Generalissimo[1] is a military rank of the highest degree, superior to field marshal and other five-star ranks in the countries where they are used.


The word generalissimo (Italian: Generalissimo), an Italian term, is the absolute superlative of generale ('general') thus meaning "the highest-ranking of all generals". The superlative suffix -issimo itself derives from Latin -issimus,[2][3][4][5][6] meaning "utmost, to the highest grade". Similar cognates in other languages include generalísimo in Spanish, generalíssimo in Portuguese, généralissime in French, and generalissimus in Latin.

Historically this rank was given to a military officer leading an entire army or the entire armed forces of a nation, usually only subordinate to the sovereign.[7] Other usage of the rank has been for the commander of the united armies of several allied powers and if a senior military officer becomes the head of state or head of government of a nation like Chiang Kai-Shek in China and later in Taiwan, and Francisco Franco in Spain.

The rank Generalissimus of the Soviet Union would have been a generalissimo but some sources assert that Stalin refused to accept the rank.[8][9] In fact the grade was established by the Presidium of the Supreme Soviet which did not need the "approval" of Stalin. [10] The rank of Generalissimo for Stalin was used also by the Western diplomacy [11]

List of generalissimos

WallensteinAlbrecht von Waldstein, 1625, 1st Generalissimo
Person Service Country Era Notes
Chiang Kai-shek National Revolutionary Army Republic of China 1926 Appointed commander in chief of the Nationalist Army for the Northern Expedition.[12] In 1935 was appointed "general special class" (特級上將 Tèjí shàng jiàng).
Joseph Joffre French Army France 1914 His dignity (rank) was Marshal of France, but his title as commander-in-chief of the French Army was généralissime.
Alexander Danilovich Menshikov Russian Imperial Army Russian Empire 1727–1728 [13]
Duke Anthony Ulrich of Brunswick Russian Imperial Army Russian Empire 1740–1741 [14]
Alexander Suvorov Russian Imperial Army Russian Empire 1799
Ferdinand Foch French Army France 1918 Généralissime was the title used to describe Ferdinand Foch's Allied Command, starting 26 March 1918. He actually held the rank of général de division, the dignity (rank) of Marshal of France and later the ranks of British Field Marshal and Marshal of Poland.[15]
Maurice Gamelin French Army France 1939 His rank was général d'armée, but his title as commander-in-chief of the French Armed Forces was généralissime.
Maxime Weygand French Army France 1939 His rank was général d'armée, but his title as commander-in-chief of the French Armed Forces was généralissime.
Francisco de Miranda Venezuelan Army Venezuela 1812
Miguel Hidalgo y Costilla Revolutionary Army of Mexico América Mexicana 1810– 1811 [16]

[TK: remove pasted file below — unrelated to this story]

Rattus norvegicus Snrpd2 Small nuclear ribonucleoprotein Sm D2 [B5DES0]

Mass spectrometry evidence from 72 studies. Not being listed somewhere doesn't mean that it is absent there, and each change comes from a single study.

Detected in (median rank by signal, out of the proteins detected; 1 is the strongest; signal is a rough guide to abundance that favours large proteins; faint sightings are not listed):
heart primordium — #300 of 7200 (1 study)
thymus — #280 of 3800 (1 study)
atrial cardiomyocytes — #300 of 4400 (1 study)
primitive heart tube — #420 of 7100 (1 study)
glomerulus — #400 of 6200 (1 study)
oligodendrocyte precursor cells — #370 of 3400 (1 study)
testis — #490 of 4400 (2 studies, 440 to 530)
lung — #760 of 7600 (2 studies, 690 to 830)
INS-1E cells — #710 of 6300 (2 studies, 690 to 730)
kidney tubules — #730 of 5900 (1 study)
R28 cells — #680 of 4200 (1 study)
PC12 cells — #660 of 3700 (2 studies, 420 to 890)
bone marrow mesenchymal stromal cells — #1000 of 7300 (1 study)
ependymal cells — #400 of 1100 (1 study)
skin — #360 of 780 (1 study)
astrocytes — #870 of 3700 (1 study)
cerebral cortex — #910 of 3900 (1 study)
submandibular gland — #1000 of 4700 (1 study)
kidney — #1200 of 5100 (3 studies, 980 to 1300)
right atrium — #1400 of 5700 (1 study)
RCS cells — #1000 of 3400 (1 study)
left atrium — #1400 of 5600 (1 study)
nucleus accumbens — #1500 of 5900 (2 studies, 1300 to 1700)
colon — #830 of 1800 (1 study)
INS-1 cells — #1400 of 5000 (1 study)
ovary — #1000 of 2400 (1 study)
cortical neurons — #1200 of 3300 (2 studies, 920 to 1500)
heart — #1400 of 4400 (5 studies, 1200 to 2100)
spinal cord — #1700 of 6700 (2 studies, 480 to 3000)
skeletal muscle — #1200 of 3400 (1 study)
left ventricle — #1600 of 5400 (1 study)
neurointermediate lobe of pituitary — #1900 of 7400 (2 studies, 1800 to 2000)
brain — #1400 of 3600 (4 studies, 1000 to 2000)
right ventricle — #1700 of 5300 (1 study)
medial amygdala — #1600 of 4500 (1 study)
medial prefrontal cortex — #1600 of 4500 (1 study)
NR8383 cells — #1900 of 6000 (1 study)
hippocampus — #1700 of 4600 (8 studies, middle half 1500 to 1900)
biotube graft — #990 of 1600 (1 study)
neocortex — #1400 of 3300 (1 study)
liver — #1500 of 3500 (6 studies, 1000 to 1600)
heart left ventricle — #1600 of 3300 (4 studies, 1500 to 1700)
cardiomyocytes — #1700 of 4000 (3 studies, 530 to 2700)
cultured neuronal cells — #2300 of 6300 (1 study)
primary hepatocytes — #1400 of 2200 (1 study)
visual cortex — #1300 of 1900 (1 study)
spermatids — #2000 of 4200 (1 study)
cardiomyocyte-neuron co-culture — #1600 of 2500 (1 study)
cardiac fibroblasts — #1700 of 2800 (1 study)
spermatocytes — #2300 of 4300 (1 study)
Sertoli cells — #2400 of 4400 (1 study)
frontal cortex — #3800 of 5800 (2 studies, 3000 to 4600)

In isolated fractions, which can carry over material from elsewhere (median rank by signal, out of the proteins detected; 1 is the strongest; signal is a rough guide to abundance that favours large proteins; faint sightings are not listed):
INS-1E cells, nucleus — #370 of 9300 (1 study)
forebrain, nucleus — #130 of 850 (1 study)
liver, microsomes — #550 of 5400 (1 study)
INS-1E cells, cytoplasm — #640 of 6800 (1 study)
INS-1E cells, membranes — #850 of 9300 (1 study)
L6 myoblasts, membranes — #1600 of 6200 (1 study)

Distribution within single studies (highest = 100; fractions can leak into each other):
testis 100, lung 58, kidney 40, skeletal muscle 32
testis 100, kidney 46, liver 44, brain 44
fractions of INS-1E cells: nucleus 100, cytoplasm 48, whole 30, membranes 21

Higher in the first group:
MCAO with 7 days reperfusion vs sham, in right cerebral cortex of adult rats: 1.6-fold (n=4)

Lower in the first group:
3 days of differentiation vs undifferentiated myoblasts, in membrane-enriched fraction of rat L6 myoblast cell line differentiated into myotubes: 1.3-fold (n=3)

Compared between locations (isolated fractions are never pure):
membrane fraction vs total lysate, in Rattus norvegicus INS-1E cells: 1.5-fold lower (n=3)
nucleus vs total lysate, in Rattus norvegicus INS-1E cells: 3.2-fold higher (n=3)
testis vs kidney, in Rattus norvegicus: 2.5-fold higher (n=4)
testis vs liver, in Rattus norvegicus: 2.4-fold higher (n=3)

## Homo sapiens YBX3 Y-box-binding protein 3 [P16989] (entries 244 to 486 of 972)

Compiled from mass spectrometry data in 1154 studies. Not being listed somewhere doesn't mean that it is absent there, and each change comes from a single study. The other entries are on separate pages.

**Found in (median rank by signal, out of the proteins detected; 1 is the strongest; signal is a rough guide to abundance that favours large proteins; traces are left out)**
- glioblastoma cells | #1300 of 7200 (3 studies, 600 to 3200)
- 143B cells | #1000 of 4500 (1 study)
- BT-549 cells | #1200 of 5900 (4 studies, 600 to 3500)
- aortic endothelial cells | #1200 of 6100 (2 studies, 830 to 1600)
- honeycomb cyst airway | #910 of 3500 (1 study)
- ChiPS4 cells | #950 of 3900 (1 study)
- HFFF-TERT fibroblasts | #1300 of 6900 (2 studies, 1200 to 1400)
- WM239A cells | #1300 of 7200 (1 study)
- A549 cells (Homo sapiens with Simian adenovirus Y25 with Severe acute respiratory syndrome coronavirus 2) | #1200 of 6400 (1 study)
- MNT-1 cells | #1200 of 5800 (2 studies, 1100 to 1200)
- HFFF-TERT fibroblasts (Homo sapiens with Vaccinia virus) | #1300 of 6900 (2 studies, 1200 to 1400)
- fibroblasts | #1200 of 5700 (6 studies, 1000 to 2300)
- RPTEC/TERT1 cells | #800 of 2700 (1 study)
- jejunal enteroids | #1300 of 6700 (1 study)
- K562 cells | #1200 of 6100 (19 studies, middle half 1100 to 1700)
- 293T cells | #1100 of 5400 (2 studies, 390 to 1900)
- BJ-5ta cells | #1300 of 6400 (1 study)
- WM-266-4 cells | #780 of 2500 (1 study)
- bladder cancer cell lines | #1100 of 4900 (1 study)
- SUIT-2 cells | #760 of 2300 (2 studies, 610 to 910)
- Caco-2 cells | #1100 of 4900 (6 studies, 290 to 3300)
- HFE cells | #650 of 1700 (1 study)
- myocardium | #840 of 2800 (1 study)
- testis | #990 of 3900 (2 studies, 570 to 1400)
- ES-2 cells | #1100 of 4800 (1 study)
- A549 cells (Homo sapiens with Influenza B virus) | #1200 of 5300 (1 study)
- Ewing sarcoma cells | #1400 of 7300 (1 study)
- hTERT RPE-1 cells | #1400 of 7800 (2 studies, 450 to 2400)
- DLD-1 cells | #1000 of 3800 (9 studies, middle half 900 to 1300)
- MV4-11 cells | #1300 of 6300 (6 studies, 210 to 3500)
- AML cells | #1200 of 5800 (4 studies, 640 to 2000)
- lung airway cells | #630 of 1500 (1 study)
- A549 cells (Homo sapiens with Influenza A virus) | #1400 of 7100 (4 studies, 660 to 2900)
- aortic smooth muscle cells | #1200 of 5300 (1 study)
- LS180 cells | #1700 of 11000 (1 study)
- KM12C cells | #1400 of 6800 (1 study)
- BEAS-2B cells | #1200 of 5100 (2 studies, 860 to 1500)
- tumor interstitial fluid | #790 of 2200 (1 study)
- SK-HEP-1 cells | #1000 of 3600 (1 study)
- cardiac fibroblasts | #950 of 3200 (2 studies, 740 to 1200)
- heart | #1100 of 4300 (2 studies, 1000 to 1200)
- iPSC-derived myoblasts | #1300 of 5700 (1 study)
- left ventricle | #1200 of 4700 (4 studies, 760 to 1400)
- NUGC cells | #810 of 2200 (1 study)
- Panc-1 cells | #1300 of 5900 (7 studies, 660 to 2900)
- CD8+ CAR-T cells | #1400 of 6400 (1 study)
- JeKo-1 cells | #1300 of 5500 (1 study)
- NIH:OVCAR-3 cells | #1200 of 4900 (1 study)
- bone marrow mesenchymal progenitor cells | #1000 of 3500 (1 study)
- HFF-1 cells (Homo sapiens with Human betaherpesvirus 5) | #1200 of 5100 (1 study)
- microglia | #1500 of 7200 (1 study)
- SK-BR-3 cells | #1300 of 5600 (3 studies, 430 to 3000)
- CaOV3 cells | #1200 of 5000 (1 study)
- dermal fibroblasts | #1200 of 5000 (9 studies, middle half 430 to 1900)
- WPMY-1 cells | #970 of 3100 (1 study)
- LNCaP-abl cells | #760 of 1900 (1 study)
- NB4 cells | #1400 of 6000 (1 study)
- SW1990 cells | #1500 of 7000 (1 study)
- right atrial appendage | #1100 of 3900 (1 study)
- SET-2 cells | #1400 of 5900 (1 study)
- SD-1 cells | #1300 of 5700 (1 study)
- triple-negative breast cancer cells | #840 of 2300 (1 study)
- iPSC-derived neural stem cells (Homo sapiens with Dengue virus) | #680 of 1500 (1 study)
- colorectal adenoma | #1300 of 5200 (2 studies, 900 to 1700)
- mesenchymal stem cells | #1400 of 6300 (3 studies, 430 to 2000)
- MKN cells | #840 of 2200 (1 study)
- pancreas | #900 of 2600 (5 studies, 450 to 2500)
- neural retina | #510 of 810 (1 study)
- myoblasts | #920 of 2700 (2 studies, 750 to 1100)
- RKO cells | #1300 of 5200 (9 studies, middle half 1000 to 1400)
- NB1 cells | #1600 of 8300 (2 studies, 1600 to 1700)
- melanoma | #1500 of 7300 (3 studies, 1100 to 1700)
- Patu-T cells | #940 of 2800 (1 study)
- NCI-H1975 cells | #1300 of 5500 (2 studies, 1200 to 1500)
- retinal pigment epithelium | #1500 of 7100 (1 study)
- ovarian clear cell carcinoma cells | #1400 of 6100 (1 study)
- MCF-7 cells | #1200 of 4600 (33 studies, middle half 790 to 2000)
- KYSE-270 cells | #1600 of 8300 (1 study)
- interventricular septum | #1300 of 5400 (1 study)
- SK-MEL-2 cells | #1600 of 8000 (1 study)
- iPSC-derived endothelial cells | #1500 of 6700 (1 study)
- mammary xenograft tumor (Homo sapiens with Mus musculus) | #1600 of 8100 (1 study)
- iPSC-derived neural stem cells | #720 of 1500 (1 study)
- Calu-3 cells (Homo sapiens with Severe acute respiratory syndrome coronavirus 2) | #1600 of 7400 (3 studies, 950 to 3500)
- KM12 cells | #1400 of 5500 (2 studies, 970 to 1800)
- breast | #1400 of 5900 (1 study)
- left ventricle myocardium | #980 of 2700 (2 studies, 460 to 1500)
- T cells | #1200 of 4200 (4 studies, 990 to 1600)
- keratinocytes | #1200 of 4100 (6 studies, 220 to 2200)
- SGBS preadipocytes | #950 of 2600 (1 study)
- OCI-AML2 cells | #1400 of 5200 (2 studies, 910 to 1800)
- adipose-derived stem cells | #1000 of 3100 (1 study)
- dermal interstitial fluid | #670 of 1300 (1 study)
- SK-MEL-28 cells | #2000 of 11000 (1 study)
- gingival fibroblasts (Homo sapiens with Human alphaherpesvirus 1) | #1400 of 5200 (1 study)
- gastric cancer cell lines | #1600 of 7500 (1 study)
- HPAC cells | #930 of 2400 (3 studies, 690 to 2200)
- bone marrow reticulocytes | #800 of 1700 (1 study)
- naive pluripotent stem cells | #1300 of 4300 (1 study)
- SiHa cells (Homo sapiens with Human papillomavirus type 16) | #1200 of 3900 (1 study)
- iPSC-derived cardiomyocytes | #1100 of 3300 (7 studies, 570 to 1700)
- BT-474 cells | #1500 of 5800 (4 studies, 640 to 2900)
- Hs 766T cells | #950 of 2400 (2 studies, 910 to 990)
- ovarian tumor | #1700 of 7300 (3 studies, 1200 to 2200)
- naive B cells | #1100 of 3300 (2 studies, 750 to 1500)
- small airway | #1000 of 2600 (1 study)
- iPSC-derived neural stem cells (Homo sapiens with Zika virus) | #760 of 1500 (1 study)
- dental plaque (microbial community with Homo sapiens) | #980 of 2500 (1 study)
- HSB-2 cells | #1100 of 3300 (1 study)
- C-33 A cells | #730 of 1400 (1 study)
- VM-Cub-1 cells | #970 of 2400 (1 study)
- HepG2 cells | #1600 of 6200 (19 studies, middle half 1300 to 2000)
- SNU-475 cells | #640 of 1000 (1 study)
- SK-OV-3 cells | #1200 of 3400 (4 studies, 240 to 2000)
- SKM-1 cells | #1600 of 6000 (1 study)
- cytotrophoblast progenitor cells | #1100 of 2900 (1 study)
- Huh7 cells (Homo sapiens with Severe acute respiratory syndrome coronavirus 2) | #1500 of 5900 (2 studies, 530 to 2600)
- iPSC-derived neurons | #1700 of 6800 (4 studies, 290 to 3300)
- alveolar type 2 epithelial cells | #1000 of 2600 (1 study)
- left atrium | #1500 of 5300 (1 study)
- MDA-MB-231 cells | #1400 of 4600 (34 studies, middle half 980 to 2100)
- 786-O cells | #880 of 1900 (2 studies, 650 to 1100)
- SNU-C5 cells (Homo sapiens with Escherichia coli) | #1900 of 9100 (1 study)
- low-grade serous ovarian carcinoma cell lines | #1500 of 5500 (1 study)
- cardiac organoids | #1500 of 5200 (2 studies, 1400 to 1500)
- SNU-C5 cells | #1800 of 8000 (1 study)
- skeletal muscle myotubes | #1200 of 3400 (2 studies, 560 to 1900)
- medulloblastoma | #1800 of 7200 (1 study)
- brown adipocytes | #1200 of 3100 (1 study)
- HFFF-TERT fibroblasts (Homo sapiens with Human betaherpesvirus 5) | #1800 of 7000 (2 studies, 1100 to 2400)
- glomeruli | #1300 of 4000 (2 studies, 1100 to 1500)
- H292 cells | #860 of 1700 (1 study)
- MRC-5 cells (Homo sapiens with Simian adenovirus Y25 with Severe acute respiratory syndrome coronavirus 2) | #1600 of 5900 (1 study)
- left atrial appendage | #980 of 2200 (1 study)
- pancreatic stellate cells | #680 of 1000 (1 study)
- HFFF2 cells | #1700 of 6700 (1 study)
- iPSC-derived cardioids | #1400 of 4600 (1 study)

José de San Martín Peruvian Army Peru 1821–1822 Generalísimo de las Armas del Perú
Francisco Franco Spanish Armed Forces Spain 1936–1975 generalísimo[17]
Emilio Aguinaldo Philippine Revolutionary Army Philippines 1898–1901 Generalissimo[18]
Ihsan Nuri Ararat Forces Kurdish Republic of Ararat 1927–1930 [19]
Crown Prince Charles John Royal Swedish Army Sweden 1810–1818 [20][Note 1]
Joseph Stalin Soviet Armed Forces Soviet Union 1945 Generalissimus of the Soviet Union[21] (declined usage)
Kim Il-sung Korean People's Army North Korea 1992 Taewonsu[22]
Kim Jong-il Korean People's Army North Korea 2012 Taewonsu (posthumously awarded)[23]
Rafael Trujillo Dominican Army Dominican Republic 1930 [24]
Sun Yat-sen National Revolutionary Army – Warlord Era (Northern Expedition) Republic of China 1921 Technically as da yuan shuai or "grand marshal of the army and navy"[25][26]
Albrecht von Wallenstein 30 Year's War Holy Roman Empire via the "Principal Decree of the Imperial Deputation"[27] 1625 [28]
John J. Pershing United States Army United States of America 1919 Promoted to General of the Armies of the United States on September 3, 1919.[29]
John Churchill, 1st Duke of Marlborough War of the Spanish Succession Dutch Republic 1702 Referred to as Generalissimo by the Dutch States General.[30]
Prince George of Denmark British Army Kingdom of Great Britain 1702–1708 Declared 'Generalissimo of all our Forces within Our Kingdom of England and Ireland and Elsewhere' by his wife Queen Anne[31][32]
James, Duke of York Third Anglo-Dutch War Kingdom of England 1673 'Generalissimo and Supreme Commander' over forces employed against the Dutch.[31]
Louis Dauphin of France War of the Spanish Succession France 1708 Commanded French Army[33]
William VIII, Landgrave of Hesse-Kassel Swedish Army Sweden 1720 [34]
George Washington Continental Army
United States Army
United States of America 1776 When chosen to be the Commander in Chief, was called by the Virginia Gazette the generalissimo of the American forces.[35] Promoted posthumously to General of the Armies of the United States on January 19, 1976 with date of rank of July 4, 1976.[36]
Deodoro da Fonseca Brazilian Army Brazil 1890
Hermann Göring Luftwaffe Nazi Germany 1940–1945 Promoted to the rank of Reichsmarschall on 19 July 1940. Stripped of rank on 30 April 1945.
Kalākaua Hawaiian Army Kingdom of Hawaii 1886–1891 King of Hawaii, was given titles of "Supreme Commander and Generalissimo of the Hawaiian Army".[37]

See also